We go through a lot of things. It starts with our area guys that do all of the hard work leading up to say January. They are interviewing and talking to people from hometowns and things like that, that you do in the beginning of January. It's every time you get a chance to get in front of that player, it's trying to get to know the people around him. You do all of that stuff. We have the psychological tests and all that sort of thing. At the end of the day, we're human beings and we make mistakes, and we're looking at young human beings who are prone to make mistakes and we are trying to predict the future there.

(There have been reports that some teams have set up phantom Facebook pages to see what players post on their pages. Is that something you do or that you have heard of?)

I have never heard of it. If we do it, I would be shocked. Actually we don't do it, but I've never even heard of that. Quite frankly, I don't know what a Facebook is. I understand the theory behind it but I have never been on one as far as I can tell, unless I have been on y'alls.

(How different was it preparing for this year's draft with the scheme change on defense?)

Not much. It's still we're looking for football players. Good ones can play and the ones that can't play usually can't play no matter what defense you have. I'm not trying to be glib about it, but the more you look at this and the more you say, 'OK, this guy can do this and we can position this guy this way,' it all comes back to how good a player is the guy. It creates some possibilities to look at maybe some different types and stuff, but it really doesn't affect what we are doing.

{sportsad300}(Are there guys you will take off your board due to character issues?)

I wouldn't specifically answer a question like that based on just this year because smart guys like y'all might figure out who it is. There have been in the past, and there probably will be in the future, guys that we would take off of our board.

(What does it take to get to the point where you would say there is no way we will draft this guy?)

I think at the end of the day what we do is we try to make a decision, and maybe it is a judgment call, but at some point, it is my call, is this a good guy or a bad guy? I think everybody makes mistakes. I think there is going to be guys that you are going to read about coming through this draft, and you maybe already have, that have done things in their past and it doesn't look great, but at the end of the day we think he is more of a good guy than a bad guy. There are other people that quite frankly if we think he is a bad guy then we are not going to mess with him.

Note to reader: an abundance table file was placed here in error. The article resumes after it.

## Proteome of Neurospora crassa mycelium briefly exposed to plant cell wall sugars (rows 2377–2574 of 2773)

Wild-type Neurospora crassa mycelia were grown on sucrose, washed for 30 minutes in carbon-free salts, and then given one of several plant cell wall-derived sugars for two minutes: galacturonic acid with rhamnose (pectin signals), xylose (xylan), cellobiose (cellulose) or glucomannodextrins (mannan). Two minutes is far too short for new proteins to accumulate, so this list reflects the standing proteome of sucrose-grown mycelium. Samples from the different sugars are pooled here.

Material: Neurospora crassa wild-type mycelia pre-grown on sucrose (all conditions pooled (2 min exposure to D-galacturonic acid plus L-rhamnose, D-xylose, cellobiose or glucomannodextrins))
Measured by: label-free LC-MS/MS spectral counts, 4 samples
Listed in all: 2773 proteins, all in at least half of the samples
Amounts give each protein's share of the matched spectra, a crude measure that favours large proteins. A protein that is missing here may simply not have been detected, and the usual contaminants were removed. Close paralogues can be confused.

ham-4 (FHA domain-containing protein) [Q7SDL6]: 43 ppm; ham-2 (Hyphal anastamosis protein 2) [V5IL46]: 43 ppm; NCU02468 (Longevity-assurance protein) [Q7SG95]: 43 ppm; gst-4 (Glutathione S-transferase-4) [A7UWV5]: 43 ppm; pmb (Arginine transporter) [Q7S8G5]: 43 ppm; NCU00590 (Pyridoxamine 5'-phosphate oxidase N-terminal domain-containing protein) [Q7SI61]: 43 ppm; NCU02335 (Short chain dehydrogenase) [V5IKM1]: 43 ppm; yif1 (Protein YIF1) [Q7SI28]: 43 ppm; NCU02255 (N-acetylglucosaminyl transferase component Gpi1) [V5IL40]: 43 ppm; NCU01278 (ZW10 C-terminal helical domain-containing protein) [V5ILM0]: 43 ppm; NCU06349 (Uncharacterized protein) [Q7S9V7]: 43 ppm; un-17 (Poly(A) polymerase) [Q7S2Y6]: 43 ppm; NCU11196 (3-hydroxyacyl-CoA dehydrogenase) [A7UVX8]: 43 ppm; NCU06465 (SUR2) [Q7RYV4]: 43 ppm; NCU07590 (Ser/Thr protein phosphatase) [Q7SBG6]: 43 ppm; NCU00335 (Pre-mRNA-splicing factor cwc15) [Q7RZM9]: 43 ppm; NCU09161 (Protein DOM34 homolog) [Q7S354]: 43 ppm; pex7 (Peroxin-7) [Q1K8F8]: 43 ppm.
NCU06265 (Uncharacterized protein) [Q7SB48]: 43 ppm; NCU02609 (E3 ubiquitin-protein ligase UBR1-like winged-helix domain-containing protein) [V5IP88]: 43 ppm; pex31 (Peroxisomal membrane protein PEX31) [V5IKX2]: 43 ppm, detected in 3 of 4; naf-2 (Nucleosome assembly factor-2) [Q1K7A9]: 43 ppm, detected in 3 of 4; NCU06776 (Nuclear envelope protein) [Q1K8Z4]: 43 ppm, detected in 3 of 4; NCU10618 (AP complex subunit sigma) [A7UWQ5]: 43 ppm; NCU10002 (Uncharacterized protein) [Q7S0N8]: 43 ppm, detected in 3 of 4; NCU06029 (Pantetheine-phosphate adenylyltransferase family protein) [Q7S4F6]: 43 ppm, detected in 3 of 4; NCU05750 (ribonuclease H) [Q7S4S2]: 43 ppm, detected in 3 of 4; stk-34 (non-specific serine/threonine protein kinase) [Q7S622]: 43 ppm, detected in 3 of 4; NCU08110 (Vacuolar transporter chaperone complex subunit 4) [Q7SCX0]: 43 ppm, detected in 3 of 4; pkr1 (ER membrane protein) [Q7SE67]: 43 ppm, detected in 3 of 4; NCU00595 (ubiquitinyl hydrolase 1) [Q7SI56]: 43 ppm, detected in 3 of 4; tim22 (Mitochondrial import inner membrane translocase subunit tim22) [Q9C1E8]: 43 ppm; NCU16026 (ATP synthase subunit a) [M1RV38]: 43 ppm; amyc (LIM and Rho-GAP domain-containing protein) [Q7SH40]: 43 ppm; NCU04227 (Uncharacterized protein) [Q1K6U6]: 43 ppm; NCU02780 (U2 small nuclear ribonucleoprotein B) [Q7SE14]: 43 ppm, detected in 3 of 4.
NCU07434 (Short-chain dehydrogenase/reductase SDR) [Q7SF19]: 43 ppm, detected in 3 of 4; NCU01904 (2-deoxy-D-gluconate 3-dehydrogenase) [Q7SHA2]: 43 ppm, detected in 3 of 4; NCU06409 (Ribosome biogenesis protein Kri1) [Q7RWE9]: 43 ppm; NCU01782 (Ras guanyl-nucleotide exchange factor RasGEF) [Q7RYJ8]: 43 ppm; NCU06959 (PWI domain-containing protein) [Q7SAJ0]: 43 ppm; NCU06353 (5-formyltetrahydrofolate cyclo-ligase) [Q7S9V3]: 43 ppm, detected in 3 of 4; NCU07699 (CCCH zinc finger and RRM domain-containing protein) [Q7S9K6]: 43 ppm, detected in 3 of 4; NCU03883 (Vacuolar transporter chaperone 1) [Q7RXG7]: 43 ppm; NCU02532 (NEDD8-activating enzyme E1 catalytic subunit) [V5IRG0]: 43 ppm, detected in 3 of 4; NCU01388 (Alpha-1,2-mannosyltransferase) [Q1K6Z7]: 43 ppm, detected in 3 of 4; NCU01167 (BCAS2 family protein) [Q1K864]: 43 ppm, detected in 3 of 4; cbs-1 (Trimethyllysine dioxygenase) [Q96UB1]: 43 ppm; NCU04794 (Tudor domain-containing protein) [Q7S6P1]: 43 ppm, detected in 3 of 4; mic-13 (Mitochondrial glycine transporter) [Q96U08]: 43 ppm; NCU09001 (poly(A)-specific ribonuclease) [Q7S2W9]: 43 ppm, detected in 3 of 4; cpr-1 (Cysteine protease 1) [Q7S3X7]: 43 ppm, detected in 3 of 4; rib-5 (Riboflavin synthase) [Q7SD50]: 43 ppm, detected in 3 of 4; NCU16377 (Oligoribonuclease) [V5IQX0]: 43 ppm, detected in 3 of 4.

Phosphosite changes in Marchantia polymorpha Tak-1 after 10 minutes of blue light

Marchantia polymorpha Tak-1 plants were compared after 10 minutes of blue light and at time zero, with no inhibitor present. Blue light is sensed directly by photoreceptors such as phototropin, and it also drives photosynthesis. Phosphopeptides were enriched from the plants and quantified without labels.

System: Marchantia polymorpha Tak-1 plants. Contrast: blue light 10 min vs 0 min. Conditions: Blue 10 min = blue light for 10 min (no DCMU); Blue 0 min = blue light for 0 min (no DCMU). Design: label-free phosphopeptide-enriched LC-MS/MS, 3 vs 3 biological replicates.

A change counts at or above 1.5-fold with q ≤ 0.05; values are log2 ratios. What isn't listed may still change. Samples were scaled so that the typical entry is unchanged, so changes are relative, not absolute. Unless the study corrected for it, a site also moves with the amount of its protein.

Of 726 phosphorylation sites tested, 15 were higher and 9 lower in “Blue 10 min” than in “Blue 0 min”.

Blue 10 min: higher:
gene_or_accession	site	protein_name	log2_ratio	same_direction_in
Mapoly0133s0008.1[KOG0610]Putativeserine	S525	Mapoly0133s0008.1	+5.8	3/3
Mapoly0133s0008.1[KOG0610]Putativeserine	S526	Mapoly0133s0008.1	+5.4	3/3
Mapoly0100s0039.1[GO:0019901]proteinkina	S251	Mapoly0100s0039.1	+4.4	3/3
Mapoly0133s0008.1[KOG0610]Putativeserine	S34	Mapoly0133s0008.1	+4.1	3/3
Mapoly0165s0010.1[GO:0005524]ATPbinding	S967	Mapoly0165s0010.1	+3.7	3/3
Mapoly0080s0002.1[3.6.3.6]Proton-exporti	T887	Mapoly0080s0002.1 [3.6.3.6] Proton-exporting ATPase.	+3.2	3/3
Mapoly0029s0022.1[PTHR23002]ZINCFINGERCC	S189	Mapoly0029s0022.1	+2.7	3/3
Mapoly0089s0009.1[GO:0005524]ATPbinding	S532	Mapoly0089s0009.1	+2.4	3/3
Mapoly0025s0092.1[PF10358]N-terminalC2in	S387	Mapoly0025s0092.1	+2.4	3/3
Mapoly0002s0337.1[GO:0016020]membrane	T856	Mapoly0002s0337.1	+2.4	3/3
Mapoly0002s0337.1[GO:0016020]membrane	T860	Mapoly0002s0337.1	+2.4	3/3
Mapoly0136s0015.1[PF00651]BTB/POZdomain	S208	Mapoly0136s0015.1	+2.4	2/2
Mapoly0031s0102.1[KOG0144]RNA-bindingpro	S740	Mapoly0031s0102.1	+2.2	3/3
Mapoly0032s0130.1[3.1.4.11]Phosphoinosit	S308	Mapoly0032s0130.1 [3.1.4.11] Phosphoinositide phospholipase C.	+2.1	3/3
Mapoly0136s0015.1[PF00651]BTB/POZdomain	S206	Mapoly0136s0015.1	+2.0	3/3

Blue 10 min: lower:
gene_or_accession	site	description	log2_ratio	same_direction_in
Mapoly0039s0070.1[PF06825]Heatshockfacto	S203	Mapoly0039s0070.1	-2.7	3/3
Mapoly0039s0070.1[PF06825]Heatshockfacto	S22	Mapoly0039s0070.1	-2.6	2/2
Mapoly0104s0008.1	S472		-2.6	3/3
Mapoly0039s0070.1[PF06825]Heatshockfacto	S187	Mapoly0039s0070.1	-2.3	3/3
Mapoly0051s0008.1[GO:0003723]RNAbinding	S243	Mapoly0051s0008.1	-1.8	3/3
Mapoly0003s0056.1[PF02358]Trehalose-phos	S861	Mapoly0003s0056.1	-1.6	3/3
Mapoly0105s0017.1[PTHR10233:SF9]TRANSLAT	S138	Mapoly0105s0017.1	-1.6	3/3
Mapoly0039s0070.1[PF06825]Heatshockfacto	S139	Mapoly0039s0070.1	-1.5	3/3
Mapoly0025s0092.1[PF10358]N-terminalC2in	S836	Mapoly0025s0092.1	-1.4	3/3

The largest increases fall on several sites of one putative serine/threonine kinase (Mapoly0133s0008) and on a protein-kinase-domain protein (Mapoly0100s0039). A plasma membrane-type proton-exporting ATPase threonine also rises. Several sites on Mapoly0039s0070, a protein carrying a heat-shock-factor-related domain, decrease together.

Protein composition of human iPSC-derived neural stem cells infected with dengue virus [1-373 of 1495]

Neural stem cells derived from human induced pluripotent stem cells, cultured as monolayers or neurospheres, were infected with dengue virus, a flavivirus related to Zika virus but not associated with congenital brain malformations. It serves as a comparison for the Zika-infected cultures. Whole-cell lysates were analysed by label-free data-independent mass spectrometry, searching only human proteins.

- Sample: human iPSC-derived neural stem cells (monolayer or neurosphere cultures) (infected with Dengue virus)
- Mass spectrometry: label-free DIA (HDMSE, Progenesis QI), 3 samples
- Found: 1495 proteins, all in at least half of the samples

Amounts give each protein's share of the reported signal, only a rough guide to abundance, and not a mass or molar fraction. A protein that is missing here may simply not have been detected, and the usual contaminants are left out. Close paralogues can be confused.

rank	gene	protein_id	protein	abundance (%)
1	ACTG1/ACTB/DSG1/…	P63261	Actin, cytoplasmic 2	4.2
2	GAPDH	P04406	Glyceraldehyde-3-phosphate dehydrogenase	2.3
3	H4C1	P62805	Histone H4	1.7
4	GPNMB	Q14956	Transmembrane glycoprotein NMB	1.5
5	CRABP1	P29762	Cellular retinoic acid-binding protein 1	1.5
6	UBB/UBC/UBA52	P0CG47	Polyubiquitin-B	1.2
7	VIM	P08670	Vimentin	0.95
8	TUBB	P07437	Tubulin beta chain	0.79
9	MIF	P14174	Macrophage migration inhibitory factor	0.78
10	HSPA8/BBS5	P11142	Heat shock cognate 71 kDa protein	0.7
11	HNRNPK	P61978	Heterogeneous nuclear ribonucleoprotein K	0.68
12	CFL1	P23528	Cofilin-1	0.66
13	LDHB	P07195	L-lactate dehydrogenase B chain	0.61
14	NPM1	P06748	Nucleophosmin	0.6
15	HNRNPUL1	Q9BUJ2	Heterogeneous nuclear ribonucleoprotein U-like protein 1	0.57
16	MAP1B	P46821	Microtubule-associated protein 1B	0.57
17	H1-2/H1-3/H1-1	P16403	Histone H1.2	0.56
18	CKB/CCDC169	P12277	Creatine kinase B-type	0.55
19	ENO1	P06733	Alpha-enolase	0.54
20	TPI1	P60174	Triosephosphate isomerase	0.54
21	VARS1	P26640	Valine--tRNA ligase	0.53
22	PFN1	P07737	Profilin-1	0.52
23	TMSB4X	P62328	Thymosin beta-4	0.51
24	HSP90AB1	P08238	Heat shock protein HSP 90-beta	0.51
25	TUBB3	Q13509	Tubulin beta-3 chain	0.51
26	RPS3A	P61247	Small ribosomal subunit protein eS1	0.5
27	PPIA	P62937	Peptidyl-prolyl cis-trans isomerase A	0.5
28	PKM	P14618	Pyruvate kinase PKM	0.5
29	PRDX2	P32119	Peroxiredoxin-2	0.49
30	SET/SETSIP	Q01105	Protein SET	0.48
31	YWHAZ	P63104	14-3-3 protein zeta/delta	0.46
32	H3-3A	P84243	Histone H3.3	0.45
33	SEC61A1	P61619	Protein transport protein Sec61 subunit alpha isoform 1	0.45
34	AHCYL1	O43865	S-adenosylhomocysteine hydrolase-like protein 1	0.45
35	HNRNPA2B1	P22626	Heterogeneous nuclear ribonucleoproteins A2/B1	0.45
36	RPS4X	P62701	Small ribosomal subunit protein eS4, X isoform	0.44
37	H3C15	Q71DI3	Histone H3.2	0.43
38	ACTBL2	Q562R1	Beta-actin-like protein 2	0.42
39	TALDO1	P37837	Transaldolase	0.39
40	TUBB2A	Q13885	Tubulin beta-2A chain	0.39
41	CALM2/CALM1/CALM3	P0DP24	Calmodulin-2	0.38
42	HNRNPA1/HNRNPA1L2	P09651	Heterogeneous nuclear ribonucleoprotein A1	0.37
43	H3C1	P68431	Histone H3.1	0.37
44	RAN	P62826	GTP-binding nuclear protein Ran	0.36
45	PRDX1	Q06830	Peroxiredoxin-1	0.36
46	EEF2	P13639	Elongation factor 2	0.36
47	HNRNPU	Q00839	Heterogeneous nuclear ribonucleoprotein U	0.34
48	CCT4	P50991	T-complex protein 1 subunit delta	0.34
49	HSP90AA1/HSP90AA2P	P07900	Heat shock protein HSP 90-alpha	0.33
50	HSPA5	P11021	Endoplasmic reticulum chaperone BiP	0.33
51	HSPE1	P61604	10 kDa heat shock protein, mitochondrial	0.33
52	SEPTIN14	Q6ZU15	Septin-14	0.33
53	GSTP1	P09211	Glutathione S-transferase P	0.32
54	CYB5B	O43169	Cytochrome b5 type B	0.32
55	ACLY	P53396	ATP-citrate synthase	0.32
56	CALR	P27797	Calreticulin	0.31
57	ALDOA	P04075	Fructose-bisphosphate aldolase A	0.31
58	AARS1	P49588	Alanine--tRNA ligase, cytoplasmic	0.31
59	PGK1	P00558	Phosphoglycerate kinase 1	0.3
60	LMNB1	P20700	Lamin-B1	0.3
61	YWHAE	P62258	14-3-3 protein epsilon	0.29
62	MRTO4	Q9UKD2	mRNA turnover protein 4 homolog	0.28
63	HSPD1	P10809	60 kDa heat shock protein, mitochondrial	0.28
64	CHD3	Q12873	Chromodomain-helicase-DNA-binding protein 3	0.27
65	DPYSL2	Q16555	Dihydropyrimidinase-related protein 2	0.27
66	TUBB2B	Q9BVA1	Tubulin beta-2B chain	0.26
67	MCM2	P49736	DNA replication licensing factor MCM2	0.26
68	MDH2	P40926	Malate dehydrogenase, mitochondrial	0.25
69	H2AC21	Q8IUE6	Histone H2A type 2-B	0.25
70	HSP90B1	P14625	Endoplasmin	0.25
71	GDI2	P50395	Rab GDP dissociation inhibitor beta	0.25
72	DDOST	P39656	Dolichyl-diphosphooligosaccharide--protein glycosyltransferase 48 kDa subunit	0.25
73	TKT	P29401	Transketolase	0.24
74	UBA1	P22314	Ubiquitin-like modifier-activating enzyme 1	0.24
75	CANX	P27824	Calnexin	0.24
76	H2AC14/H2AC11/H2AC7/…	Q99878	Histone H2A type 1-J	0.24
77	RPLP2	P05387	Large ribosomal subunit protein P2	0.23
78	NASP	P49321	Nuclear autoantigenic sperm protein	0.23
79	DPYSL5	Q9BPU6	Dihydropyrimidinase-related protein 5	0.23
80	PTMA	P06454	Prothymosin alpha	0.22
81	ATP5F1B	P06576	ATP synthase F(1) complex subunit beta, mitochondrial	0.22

(How competitive is it with non-drafted free agents and how successful do you think you have been with that?)

It's chaos. It's absolute chaos. We think we have a pretty good system because we have four guys going at it and they are all sitting right next to each other, so it's not like somebody sitting down the hall and that has happened before too. I think we have done a pretty good job of zoning in on the guys we want and signing them. If somebody else wants to pay somebody a lot more money than we are willing to, that is OK. But it kind of depends on where you are and how many you need to sign and what your roster limit is like. But I think we have done a pretty nice job with free agency. Usually somebody makes our team, or sometimes two.

(What is the scouting process like for a small-school guy?)

It doesn't differ a lot, other than the fact then I might not go there in the fall. But usually if we have identified a guy that we think can play, that is a draftable kind of player, we're still going to have more than one person go into that school in the fall. Sometimes that player gets a little bit less exposure in the all-star games and sometimes they don't get invited to the combine, but we still do our due diligence. Those are the kind of guys that we would invite in for physicals and visits and things like that. It's not that different, but clearly a guy that goes to Ohio State is going to get more attention than somebody that goes to a real small school, but we still scout them.

(This is your fifth draft; what kind of batting average do you think you have?)

This is a 'we' thing. This is a cumulative effort. It's not just me. I think we have done OK. Again, this is not an exact science and it's people trying to predict the future of another person, but I think we have added a lot of core value to our team. I think we are pretty solid.

(Going into the draft, is there a need you feel like you have to fill?)

No, I don't see it that way. I think there are certain scenarios that you would rather the thing fall, but like I said, I think we have built our team up core-wise where I don't think we are in a position where we have to do anything.